Zach – Gotcha. Okay. Awesome, thanks for the refresher on next year. So something that you had mentioned to me before we jumped on the call here is you wanted to talk about kind of, give some examples of some of the rates that are offered through the different plans. You had mentioned a G versus N and then how that affects different age groups. I think like 65, 70 and 75. So, kind of give me, get us up to speed on that if you can.  

   

Becky – Well, that was something that they’re just coming out with. You know, everyone used to have F, F used to be the Cadillac of plans ’cause it would cover everything. And then there was G, which was, you know, your plan that covered everything but that one time $198 deductible on Part B. Well, now they’re saying, you know, N isn’t that bad, you may have a $20 copay, and it might be up to $50 if you have to go to the emergency room. However, that being said, as long as they do the Medicare assignments and let’s face it, most of the doctors do Medicare assignments, or if you’re not married to your doctor, you know, have to see that doctor, and you can go to a different doctor that takes the Medicare assignments, there are no excess fees. So now, N is looking more attractive because, so you might have that $20 deductible and it, you know, your costs might not be, you may only go a few times a year. You’re only maybe saying $1,600 out of pocket, but you might be saving up to $500 a year for a couple by switching. And, you know, especially now, when we aren’t going out as much, I think it’s important, that’s where I want to jump back to that chart real quick and let’s show you.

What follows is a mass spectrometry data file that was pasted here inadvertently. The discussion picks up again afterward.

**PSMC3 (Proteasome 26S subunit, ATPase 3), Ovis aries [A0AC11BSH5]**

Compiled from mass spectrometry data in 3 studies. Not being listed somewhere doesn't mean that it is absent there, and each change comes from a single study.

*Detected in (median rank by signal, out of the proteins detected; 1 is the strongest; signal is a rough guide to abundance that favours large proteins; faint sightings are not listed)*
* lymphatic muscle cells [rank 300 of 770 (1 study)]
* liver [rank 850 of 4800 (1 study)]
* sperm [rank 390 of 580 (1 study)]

Zach – Okay.  

   

Becky – And the reason I bring it up is because, here we go, all right, and this is where my technology is so good.  

   

Zach – There we go, third time’s the charm.  

   

Becky – You would think, right? Clearly it’s not, ugh. And I just had it.